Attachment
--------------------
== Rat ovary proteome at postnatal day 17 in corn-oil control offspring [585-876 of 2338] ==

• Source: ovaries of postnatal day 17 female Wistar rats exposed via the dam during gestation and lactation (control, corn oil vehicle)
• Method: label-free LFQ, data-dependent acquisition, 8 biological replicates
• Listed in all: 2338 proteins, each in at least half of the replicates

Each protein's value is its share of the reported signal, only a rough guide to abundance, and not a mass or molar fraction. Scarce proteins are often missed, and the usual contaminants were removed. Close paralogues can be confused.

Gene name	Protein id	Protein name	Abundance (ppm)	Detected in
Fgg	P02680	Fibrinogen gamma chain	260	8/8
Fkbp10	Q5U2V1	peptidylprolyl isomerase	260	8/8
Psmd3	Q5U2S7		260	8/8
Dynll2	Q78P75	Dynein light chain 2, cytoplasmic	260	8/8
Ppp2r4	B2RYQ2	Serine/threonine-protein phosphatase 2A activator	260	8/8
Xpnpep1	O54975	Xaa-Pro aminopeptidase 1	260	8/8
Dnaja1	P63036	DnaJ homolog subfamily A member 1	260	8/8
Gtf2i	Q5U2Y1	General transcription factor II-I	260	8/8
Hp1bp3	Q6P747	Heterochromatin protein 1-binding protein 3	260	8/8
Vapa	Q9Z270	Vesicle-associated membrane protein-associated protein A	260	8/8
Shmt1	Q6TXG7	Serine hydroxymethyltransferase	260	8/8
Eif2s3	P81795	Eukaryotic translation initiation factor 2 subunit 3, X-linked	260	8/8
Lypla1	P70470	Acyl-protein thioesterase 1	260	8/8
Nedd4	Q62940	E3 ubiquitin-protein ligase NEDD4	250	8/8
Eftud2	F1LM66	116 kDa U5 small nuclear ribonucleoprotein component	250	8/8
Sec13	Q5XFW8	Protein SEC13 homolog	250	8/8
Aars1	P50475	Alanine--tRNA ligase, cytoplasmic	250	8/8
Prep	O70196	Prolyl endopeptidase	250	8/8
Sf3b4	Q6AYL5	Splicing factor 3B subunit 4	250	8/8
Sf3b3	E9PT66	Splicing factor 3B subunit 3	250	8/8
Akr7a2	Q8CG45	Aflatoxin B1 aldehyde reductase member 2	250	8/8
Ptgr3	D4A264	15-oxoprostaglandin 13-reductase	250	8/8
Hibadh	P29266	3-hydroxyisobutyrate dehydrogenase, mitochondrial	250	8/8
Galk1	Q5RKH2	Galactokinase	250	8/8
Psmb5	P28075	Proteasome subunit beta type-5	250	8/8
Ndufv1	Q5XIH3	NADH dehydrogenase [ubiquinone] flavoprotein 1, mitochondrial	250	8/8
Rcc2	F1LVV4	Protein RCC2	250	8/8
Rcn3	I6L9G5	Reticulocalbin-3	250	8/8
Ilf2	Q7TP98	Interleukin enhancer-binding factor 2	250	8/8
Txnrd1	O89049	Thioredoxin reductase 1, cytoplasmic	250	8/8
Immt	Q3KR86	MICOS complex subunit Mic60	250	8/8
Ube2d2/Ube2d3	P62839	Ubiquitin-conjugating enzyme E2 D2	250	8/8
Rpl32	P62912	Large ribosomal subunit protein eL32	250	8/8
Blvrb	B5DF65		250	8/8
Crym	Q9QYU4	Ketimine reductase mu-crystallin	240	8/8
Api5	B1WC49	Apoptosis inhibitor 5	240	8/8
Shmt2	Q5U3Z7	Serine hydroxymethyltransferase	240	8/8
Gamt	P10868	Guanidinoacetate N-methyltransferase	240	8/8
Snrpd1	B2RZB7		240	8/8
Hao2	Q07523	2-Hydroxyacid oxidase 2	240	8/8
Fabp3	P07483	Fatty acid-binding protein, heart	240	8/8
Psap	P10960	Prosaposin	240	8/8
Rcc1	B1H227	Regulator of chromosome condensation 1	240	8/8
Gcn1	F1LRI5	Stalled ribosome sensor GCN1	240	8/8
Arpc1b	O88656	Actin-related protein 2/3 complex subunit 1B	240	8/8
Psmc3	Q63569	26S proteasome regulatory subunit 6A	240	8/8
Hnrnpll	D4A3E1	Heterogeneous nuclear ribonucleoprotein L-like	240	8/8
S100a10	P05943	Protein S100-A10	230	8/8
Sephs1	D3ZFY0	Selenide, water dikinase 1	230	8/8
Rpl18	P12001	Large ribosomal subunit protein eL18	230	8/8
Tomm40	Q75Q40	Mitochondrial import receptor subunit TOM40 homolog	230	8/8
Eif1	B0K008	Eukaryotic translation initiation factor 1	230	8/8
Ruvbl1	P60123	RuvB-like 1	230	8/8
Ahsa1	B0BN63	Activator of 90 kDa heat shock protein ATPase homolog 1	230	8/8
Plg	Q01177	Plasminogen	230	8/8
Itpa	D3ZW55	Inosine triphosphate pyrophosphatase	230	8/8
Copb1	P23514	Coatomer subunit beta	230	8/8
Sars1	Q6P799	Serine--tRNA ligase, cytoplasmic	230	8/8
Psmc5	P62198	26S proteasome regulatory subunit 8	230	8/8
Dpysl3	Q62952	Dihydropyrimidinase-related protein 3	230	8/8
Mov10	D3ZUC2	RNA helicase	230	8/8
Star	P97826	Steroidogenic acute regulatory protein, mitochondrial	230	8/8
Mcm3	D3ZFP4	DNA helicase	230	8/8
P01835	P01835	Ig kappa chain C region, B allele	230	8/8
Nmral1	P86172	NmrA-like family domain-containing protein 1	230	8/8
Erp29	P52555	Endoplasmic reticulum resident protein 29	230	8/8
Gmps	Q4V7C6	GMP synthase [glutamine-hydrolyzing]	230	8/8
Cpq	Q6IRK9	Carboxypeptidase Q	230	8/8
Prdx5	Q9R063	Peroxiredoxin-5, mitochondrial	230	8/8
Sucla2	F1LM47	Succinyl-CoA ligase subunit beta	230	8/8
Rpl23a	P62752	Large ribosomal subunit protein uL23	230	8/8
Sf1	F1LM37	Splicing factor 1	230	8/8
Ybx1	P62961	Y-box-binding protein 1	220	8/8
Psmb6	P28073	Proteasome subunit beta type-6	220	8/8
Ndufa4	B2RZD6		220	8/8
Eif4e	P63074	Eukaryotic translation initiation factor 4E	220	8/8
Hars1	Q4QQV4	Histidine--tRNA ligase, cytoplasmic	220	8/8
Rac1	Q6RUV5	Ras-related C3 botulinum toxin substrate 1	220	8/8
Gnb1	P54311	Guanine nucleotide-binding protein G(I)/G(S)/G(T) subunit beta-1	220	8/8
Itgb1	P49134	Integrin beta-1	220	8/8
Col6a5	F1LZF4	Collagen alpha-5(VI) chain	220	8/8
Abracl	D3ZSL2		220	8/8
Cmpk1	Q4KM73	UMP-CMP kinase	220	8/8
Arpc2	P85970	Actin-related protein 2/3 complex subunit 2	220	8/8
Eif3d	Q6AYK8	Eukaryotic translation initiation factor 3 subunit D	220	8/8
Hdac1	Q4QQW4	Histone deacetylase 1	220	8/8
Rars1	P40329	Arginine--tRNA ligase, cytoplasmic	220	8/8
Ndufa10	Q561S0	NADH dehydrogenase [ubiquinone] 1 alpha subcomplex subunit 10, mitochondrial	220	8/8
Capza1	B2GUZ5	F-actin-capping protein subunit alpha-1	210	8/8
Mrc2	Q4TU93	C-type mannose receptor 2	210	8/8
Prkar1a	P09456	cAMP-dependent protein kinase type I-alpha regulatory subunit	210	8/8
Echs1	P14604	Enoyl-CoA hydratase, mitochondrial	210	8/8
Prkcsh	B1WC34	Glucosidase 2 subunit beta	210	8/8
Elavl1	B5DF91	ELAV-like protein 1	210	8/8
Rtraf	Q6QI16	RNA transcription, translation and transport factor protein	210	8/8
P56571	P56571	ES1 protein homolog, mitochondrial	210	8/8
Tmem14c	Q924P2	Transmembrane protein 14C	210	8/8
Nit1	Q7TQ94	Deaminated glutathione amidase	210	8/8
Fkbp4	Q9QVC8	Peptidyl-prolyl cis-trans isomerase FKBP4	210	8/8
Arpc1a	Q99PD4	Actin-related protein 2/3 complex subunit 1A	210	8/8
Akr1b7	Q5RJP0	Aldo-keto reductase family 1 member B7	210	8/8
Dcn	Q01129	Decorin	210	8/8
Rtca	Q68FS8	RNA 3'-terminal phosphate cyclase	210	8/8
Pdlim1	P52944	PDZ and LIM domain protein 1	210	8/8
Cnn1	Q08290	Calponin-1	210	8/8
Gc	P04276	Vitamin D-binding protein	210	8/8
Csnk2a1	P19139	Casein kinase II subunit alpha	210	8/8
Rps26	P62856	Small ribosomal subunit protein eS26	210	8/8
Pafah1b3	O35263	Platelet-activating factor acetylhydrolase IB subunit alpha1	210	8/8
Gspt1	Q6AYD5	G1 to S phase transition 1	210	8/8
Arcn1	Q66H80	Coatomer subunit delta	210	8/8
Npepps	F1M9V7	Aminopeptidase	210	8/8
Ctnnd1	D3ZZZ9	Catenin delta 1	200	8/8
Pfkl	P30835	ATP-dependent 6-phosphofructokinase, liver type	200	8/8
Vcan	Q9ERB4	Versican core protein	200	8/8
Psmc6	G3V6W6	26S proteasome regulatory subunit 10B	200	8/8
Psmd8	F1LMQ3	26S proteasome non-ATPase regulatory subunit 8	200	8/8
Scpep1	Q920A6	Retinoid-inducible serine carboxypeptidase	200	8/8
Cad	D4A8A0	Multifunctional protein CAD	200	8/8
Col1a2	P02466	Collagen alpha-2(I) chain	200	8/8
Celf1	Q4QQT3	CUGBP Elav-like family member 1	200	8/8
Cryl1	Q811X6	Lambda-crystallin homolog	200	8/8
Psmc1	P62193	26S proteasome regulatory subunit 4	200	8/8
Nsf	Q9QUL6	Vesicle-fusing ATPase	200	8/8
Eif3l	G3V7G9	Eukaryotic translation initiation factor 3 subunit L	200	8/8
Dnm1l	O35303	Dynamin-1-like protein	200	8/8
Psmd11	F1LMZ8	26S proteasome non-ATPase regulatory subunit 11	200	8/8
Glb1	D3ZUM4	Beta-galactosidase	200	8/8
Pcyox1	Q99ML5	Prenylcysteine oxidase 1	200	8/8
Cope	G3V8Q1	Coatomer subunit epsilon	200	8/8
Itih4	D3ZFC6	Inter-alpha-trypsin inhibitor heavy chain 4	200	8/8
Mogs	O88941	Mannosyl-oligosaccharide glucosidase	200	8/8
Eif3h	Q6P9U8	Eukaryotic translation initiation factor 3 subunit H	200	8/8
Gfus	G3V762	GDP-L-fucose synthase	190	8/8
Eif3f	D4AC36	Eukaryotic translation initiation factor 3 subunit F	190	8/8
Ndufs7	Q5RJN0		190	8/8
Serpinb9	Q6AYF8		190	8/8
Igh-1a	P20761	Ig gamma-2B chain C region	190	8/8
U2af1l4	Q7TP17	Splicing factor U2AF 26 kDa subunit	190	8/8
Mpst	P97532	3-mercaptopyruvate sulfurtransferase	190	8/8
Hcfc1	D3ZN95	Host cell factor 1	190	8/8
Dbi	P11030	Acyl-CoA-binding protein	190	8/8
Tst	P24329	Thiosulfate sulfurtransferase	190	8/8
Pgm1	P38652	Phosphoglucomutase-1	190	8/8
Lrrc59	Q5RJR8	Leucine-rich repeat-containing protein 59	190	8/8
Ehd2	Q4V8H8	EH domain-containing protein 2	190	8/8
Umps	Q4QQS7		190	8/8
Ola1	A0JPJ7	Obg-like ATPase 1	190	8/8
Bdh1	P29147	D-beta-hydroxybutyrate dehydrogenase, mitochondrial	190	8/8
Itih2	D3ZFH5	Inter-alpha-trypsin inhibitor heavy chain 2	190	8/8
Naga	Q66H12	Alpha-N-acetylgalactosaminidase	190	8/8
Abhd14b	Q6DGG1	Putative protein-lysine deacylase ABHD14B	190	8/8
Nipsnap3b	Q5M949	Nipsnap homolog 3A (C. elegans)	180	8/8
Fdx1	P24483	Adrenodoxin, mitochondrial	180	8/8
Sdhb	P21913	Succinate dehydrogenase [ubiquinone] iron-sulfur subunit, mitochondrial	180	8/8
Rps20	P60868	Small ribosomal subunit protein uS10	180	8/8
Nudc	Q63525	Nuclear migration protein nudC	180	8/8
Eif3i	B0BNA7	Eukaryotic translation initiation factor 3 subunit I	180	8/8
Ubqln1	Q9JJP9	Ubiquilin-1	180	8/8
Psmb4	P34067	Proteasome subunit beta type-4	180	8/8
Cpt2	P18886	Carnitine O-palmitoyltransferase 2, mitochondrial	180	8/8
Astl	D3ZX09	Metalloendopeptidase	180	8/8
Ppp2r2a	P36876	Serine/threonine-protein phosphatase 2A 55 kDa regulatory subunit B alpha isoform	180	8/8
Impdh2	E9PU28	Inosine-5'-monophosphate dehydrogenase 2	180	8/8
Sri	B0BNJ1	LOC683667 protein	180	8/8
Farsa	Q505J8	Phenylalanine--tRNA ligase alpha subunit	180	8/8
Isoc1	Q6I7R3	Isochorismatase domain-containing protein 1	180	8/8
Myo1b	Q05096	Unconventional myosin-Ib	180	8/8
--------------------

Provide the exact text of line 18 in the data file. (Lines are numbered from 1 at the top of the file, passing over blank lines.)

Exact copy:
Eif2s3	P81795	Eukaryotic translation initiation factor 2 subunit 3, X-linked	260	8/8